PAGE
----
I Love a Ferndale Police Officer

By, Kate Kranz


In December 2008 my husband started his career as a Ferndale police officer. It was one of the happiest and scariest days of my life. I was so proud of the man he had become and for achieving the dream he has had since he was five years old, but I was petrified knowing what his career would entail.  We have discussed his career since the beginning of our relationship and continue to address it throughout our marriage. I never hesitate to address my fears when it concerns his career choice and he is never quick to dismiss them. Different situations trigger a variety of worries and often spark a lengthy conversation regarding the topic. Some concerns were to be expected when being married to a cop, others I had never considered.


Alcoholism. Infidelity. Depression. Spousal Abuse. Suicide.


Police officers have a higher risk of these compared to the general public. Some of these don't scare me, but others do. Overall, my fear is that his career will change him. Each day he goes to work knowing he is likely to witness ignorance, abuse, drugs, violence, and death. Because of this, I worry that eventually he will become jaded. I worry he will lose faith in mankind. I worry he will become cold. I worry that it will affect his role as a father and as a husband. I worry that he will lose himself. I worry that because of his badge, I will lose the man I fell in love with, both emotionally and physically.


During his training in the police academy, my worst fear was quickly brought to attention when a Grand Rapids police officer was shot and killed.  Officer Robert Kozminski was responding to a domestic disturbance on July 8th, 2007 when he was ambushed and shot in the head while trying to establish a perimeter. Officer Kozminski was only 29 years old and left behind a three year old daughter. Just two weeks after my husband became an officer, an Oak Park police officer was shot and killed. On December 28th, 2008 Officer Mason Samborski was killed by a 16 year old boy after driving him home. Officer Samborski was only 28 years old and also left behind a wife and infant daughter. I remember these days vividly.  I remember the somber look on his face when he told me the news and the ache I felt in my chest as I watched the funerals broadcasted on the evening news, knowing that my husband was in attendance, dressed in a uniform that united them all. They are the "Brothers in Blue."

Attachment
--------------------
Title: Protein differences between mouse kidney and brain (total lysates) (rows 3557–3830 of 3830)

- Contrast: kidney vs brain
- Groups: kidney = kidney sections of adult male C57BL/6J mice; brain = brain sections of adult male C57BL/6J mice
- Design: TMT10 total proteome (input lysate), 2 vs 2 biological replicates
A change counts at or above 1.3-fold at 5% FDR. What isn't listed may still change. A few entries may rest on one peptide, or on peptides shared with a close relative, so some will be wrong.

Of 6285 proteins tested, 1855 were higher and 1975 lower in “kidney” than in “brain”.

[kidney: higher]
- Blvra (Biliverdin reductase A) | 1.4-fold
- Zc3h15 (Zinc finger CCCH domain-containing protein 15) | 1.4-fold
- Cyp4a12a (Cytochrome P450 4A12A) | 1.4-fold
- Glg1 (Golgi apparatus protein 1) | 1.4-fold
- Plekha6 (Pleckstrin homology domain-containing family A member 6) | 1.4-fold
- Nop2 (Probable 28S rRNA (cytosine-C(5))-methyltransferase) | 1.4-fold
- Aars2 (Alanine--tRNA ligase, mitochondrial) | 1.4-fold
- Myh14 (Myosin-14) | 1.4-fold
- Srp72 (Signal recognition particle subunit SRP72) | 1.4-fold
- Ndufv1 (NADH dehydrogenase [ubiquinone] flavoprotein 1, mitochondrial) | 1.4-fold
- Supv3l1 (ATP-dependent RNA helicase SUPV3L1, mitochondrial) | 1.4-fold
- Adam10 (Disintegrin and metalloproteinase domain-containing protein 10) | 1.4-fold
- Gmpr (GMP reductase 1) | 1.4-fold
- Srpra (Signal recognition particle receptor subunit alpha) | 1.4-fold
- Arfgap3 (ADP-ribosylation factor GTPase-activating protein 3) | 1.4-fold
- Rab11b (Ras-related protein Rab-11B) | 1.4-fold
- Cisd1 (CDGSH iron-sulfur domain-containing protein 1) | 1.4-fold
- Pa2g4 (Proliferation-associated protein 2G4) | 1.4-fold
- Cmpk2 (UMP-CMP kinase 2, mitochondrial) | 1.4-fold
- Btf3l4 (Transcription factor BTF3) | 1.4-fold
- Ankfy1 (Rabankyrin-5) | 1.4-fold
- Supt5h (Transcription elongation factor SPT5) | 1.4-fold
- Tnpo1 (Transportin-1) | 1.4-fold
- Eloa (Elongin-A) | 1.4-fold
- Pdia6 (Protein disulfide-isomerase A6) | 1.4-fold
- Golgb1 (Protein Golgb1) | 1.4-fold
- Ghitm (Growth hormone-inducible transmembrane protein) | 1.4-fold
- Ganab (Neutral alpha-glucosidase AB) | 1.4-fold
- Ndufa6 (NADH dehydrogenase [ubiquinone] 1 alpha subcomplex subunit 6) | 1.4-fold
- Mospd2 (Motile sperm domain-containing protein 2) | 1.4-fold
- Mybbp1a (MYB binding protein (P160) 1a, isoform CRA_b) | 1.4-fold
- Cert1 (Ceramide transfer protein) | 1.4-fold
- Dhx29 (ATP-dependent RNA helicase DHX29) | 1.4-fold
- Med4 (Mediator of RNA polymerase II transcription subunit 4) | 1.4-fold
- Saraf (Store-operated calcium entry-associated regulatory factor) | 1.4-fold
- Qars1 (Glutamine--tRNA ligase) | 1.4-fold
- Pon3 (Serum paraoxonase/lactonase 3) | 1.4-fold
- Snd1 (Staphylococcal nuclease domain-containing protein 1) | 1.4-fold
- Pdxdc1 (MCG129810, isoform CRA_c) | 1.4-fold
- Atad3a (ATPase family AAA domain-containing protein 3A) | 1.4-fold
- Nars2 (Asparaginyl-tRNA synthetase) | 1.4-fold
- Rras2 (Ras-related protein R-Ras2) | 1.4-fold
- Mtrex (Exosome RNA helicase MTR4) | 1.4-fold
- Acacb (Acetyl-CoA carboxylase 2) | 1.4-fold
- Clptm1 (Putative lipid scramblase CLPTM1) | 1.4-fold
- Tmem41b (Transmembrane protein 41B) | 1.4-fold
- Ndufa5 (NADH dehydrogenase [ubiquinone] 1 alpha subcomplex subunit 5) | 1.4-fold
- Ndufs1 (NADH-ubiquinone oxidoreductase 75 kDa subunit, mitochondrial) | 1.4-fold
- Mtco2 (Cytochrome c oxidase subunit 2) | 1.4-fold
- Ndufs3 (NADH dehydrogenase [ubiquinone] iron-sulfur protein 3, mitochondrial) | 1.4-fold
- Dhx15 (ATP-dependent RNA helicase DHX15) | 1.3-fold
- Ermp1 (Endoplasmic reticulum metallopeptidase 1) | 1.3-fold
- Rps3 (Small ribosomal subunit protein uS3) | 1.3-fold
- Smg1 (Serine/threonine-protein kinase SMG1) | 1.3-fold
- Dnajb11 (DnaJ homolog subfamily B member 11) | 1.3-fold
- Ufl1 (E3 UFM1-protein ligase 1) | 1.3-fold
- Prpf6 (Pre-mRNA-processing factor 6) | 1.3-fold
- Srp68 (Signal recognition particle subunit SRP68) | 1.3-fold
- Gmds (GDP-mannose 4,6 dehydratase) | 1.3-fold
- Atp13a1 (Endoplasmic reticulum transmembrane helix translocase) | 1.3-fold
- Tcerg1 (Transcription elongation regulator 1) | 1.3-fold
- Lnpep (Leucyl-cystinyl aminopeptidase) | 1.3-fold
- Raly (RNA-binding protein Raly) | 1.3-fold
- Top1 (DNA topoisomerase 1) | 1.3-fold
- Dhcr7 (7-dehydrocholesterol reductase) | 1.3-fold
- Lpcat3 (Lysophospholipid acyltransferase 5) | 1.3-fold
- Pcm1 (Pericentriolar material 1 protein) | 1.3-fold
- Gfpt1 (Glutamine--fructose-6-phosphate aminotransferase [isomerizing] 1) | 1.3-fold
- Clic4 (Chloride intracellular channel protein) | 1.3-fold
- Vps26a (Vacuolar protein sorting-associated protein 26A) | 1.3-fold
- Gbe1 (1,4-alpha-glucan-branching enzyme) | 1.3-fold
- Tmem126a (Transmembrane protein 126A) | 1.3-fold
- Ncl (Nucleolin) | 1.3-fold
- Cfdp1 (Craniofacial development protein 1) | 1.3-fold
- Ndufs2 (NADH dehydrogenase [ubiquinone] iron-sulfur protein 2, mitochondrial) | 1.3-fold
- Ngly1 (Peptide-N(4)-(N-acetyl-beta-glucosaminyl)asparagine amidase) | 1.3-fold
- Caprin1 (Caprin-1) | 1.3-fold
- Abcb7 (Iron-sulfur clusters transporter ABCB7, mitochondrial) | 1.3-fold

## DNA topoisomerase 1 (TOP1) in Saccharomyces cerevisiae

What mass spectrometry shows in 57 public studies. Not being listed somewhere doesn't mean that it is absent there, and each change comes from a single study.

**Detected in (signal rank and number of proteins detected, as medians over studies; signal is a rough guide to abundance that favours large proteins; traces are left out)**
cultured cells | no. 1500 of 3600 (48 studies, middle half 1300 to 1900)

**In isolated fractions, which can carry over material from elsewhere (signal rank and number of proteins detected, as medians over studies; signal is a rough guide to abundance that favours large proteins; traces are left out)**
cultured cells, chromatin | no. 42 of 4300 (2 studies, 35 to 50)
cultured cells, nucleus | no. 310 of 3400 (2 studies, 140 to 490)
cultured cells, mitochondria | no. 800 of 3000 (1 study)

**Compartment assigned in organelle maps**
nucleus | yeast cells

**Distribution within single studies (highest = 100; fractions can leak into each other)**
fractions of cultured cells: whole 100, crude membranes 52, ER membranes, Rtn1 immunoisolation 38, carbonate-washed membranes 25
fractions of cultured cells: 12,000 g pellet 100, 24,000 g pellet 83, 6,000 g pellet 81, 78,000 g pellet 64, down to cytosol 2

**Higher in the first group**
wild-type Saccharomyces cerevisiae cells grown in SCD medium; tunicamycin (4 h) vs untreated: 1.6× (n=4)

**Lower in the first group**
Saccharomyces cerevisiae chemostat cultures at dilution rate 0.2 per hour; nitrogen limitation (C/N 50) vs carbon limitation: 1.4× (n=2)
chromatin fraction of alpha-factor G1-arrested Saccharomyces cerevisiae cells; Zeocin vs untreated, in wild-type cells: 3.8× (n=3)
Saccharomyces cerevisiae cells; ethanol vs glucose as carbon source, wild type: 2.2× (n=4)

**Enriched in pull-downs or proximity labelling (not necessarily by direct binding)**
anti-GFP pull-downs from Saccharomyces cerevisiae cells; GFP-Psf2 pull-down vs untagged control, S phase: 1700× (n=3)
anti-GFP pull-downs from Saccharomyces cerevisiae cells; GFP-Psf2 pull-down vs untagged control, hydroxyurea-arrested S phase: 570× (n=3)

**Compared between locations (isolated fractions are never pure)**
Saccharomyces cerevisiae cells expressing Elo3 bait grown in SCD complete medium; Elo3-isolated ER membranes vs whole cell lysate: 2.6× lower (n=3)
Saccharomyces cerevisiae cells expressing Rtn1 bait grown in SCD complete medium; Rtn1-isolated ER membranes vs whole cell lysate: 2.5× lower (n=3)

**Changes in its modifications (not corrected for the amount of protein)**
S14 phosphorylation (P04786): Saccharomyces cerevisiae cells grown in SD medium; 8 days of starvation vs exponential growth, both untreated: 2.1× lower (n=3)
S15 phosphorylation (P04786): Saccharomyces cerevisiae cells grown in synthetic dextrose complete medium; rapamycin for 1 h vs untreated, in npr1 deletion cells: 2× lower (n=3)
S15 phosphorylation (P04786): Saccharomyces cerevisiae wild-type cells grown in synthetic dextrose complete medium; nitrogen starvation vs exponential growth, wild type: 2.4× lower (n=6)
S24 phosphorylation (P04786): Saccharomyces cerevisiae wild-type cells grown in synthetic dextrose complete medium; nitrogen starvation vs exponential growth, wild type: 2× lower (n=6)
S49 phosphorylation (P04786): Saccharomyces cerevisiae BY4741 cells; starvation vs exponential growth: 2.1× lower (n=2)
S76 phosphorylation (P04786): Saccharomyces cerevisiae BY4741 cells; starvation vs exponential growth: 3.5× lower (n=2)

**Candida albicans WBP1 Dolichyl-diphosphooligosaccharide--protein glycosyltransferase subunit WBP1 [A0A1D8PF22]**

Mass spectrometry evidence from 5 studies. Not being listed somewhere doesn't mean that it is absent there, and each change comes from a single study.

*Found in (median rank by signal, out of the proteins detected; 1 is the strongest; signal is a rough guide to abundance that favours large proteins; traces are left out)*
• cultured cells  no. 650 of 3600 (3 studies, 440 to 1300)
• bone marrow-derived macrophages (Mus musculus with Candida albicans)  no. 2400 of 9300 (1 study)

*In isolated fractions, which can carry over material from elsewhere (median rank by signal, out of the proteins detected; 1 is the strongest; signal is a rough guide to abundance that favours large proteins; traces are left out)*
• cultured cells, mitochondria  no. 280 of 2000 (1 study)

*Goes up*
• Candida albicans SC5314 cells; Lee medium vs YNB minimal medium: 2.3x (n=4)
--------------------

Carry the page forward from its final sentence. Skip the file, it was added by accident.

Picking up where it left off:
My worst fear played out in front of me as I watched the loved ones of Officer Kozminski and Officer Samborski say their final goodbyes.  Tears ran down my face as I watched their little girls in their beautiful dresses stare in awe at all who surrounded them, still too young to grasp the heartbreaking reality.


I cried watching Samborski's wife walk out of the church behind her husband’s casket, too weak to walk without the support from loved ones.
I cried as I watched Kozminski's daughter stand by her father's burial site and his casket blanketed in white roses.
I cried as I prayed to God, begging Him never to allow me to be awarded a folded American flag.


I'm proud to be able to say "I'm in love with a cop." My husband wears a Ferndale badge and I couldn't be more proud of the man behind that badge. I have a great respect for all officers who devote their lives to serve and protect, but I also have respect for the women who love them. Their job is not easy, but neither is ours. And I know I'm surely not alone in my fears.  These are the fears I must face every night. Every night as my husband leaves for work I give him a hug, a kiss, and say the same phrase I've said each night since December 2008.


"Be safe. I love you."


Five words. A simple statement, but the message behind it is beyond simple. Every night I want to say "Be safe and be sure to make smart decisions. Do whatever you have to in order to make sure you come home to your wife and daughter. Remember, you don't have to be the hero... just come home and continue to be our hero. Keep a good head on your shoulders. Have faith, but keep your guard up at all times. Continue to be compassionate, don't let this job change who you are. Don't allow this job to harden your heart or the man I fell in love with. Do what is right, uphold the law, fight for justice, but above all... come home to us. I love you."